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The Lord's Day

There has been, over several decades, a general loosening of conduct of people in general as to what is proper to the first day of the week, and we are left in no doubt as to what this trend means and where it will end. It is part of the world-wide slide away from any recognition of God by the masses. Here and there we hear a voice raised by those who seek a greater reverence for the day, though that may not mean greater reverence for the Lord to whom the day belongs. At the same time, even an outward acknowledgement of that reverence of what is proper to things that peculiarly belong to the Lord is better than 9ut and out irreverence and profanity.

The Greek adjective Kuriakos, translated Lord's in Revelation 1.10 relative to the Lord's day,. "I was in the Spirit on the Lord's day," is also so rendered in "the Lord's supper" in 1 Corinthians 11.20. It is not my purpose to discuss whether it is better rendered Lord's or Lordly. Liddell and Scott give the meaning of Kuriakos as, "of or for a lord or master." Accepting this as the true meaning of the word, we see that this day cannot be regarded the 8ame as another day. It belongs in a peculiar sense to the Lord, it is to be a day for Him on the part of those who regard themselves to be the Lord's. There is the grave danger of believers, because of the general looseness of conduct by worldly people, getting into this loose behaviour in regard to the Lord's day.

Some time ago the following extract came under my notice :"In the year 1618, King James caused a declaration, called the Book of Sports, from its subject, concerning lawful sports to be used on Sundays after Divine Service, to be published by order from the bishops, by being read in all the parish churches of their respective dioceses. This opened a floodgate to all manner of licentiousness among the populace, and became the means of unspeakable oppression to a great number of worthy ministers. The following account of the feelings of one then living, named Conder, has been handed down for the instruction of other generations.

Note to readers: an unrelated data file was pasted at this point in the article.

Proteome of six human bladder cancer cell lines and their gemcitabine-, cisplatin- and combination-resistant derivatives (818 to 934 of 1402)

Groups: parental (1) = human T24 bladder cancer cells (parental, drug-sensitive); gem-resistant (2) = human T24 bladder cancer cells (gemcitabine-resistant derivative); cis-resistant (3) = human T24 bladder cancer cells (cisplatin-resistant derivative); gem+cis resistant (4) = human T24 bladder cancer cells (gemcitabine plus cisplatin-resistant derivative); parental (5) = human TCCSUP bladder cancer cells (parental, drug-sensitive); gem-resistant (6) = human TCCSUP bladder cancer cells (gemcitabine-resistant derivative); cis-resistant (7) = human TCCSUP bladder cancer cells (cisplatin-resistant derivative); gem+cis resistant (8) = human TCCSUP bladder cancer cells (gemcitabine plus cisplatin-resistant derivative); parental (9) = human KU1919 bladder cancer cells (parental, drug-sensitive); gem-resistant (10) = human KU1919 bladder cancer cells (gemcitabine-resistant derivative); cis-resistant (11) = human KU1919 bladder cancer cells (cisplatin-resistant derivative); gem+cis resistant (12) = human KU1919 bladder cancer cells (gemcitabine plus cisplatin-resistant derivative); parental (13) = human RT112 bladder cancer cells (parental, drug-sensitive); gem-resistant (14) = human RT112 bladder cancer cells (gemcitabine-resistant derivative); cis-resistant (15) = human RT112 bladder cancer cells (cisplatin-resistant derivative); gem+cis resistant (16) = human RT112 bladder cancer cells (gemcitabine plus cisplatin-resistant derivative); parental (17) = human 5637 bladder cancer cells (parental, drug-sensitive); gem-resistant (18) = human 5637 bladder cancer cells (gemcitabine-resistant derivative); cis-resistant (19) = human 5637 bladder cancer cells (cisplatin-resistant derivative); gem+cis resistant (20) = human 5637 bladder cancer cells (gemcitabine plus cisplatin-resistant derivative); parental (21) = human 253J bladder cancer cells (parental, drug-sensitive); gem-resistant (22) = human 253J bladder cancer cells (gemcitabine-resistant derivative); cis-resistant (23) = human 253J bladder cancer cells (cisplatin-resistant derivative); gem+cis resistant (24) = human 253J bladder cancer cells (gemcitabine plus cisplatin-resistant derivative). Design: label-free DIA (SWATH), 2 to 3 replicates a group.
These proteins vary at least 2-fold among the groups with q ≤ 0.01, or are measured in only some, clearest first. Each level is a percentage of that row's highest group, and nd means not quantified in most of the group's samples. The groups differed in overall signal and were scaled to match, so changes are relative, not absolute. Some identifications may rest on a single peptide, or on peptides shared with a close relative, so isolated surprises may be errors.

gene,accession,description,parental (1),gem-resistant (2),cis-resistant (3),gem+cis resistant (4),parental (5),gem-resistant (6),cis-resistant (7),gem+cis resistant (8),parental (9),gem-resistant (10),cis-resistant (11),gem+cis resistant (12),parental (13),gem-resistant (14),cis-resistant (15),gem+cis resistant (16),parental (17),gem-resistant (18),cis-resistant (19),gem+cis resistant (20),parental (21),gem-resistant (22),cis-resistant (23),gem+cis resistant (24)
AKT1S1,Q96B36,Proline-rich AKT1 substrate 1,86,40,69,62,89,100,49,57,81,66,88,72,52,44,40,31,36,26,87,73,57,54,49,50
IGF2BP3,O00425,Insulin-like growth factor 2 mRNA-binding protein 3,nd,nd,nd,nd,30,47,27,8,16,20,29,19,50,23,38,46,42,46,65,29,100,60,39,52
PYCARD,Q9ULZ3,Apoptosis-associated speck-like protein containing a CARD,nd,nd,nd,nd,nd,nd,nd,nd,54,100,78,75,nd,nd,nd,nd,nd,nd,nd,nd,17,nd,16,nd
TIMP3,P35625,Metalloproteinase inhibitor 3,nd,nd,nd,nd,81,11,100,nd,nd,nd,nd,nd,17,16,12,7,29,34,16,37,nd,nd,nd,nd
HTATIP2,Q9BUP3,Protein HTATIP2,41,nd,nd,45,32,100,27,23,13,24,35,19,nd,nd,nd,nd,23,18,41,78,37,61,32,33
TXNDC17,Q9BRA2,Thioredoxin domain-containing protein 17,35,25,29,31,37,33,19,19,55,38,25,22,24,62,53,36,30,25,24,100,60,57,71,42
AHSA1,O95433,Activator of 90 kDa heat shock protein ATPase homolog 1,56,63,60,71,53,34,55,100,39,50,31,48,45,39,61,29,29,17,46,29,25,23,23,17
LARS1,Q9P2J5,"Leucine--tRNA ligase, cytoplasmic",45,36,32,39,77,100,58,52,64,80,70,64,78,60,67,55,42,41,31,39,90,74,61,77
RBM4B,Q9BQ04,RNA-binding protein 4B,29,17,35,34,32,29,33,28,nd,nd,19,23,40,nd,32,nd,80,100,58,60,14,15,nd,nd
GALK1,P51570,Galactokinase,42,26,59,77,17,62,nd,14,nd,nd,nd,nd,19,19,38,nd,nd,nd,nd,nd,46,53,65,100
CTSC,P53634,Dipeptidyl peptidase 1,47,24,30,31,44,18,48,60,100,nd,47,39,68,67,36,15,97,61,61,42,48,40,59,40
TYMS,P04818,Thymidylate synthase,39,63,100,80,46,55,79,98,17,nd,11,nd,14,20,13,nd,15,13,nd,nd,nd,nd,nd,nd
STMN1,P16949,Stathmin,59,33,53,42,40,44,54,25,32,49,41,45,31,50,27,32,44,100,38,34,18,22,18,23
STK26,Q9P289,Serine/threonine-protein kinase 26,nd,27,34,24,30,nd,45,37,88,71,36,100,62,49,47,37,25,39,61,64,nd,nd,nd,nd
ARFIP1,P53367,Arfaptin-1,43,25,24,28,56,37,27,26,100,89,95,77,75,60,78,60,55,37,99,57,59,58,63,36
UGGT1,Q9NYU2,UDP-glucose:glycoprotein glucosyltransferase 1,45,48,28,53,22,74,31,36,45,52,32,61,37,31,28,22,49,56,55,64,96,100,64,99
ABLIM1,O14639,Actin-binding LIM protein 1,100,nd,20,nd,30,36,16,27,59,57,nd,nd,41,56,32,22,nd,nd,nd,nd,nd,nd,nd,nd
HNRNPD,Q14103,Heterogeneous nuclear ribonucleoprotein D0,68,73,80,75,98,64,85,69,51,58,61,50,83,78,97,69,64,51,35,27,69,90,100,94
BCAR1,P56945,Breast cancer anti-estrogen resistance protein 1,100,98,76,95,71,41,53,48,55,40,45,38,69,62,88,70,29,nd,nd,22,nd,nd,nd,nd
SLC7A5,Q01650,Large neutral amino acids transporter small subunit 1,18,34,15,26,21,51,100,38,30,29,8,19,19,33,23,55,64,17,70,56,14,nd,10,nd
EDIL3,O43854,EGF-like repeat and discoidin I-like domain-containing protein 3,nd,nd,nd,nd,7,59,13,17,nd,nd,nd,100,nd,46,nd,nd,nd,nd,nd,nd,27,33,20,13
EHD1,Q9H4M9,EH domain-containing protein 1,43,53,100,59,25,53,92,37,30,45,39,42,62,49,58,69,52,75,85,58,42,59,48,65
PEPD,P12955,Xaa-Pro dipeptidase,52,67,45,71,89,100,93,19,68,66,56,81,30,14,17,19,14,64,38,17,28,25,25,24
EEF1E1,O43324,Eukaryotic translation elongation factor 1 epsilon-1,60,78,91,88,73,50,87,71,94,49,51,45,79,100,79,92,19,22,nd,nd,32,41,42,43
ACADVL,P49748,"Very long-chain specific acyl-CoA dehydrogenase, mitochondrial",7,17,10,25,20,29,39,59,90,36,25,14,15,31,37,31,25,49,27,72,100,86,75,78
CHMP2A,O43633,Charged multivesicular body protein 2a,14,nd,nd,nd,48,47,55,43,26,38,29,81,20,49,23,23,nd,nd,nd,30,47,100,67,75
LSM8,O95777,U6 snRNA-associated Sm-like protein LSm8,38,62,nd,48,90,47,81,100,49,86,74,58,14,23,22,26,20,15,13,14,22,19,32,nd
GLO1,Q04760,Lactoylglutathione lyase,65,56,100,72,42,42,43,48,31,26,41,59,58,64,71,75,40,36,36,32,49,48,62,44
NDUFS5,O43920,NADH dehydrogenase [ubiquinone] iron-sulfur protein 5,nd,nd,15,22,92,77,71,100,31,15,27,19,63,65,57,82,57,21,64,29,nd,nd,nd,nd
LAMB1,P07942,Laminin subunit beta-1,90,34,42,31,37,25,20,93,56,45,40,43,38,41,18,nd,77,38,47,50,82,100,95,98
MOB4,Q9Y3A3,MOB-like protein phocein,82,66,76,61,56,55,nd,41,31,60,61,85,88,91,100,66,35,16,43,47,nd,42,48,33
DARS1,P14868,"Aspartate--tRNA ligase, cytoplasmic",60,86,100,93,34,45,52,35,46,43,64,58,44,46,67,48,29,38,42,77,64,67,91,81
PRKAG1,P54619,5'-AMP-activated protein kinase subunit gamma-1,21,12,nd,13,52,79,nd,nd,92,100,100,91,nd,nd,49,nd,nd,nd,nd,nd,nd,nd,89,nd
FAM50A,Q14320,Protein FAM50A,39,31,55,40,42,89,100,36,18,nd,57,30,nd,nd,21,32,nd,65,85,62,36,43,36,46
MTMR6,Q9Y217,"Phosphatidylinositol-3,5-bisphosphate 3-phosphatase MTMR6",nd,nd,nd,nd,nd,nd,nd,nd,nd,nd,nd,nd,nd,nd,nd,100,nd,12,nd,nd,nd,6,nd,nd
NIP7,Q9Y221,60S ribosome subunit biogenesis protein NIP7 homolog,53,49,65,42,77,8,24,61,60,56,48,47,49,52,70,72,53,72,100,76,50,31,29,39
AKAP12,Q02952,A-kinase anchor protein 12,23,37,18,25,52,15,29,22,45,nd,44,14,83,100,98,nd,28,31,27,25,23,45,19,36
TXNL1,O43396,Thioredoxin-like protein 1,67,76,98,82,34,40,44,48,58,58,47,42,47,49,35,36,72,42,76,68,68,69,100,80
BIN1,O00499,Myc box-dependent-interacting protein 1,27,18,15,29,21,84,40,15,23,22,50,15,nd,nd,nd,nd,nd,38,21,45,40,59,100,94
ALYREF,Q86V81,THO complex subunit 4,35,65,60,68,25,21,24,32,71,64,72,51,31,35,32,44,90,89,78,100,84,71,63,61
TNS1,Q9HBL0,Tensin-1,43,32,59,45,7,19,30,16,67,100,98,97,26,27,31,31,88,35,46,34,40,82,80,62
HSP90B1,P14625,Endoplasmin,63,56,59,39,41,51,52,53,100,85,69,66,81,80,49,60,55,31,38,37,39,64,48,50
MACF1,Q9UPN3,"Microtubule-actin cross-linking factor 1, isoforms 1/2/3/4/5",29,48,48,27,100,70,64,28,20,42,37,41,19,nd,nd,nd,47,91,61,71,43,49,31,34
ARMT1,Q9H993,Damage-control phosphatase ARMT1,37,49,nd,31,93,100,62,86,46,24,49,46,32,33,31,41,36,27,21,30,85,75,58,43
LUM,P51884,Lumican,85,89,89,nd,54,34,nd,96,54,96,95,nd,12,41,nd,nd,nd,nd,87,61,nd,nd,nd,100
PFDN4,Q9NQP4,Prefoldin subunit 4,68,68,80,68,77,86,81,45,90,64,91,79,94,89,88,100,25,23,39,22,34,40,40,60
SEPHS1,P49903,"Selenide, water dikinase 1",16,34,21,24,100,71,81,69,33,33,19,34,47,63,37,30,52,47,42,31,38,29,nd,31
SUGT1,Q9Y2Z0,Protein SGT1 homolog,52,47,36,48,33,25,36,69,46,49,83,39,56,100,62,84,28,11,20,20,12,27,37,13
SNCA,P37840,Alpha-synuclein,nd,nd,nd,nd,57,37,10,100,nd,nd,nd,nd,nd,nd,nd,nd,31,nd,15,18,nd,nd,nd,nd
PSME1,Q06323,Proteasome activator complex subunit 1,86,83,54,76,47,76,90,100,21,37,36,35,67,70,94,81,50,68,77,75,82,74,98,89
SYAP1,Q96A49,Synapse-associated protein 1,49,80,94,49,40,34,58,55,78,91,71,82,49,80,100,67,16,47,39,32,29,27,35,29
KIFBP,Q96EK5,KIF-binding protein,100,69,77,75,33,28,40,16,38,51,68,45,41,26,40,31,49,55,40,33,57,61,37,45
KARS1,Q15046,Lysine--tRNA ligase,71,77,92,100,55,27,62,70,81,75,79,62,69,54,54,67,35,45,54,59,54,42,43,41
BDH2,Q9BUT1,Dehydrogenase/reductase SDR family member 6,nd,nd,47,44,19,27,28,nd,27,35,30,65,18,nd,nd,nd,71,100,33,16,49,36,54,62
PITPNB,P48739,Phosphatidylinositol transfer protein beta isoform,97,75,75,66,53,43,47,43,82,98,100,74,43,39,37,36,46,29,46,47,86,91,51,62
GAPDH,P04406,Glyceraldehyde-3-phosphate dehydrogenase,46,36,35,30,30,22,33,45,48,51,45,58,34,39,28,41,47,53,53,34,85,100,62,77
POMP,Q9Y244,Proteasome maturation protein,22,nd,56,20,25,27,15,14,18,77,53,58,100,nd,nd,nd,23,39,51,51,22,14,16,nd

"When a young man, I was greatly addicted to foot-ball playing; and in our parish and many others, the young men, as soon as church was over, went to play. Our minister often remonstrated against our breaking the Sabbath, which had but little effect, only my conscience checked me at times. Thus I went on sinning and repenting a long time, but had no resolution to break off, till one Sabbath morning our good minister acquainted his hearers that he was very sorry to tell them that by order of the king and his council, he must read the following paper, or relinquish his living This was the Book of Sports, forbidding the ministers, churchwardens, and any others, to molest or discourage the youth in what were called their manly recreations, on the Lord's day. While our minister was reading, I was seized with a chill and a horror not to be described. Now, thought I, iniquity is to be established by law! What sore judgements are to be expected upon so wicked and guilty a nation! What shall I do? How shall I escape the wrath to come? And thus God convinced me that it was time to be in earnest about salvation. And from that time, I never had the least inclination to join my vain companions any more; so that I date my conversion from that time, and adore the grace of God in making that an ordinance for my salvation, which the devil and wicked governors laid as traps for my destruction."

This account speaks for itself, as to how this royal command leading to the desecration of the Lord's day affected this young man. How our behaviour on the Lord's day may affect sinners now should be a matter of serious concern with us all, both old and young. We may believe it is the Lord's day, but, alas, we may not act as though we do. If we are in the Spirit on that day it will be the sure corrective in our lives.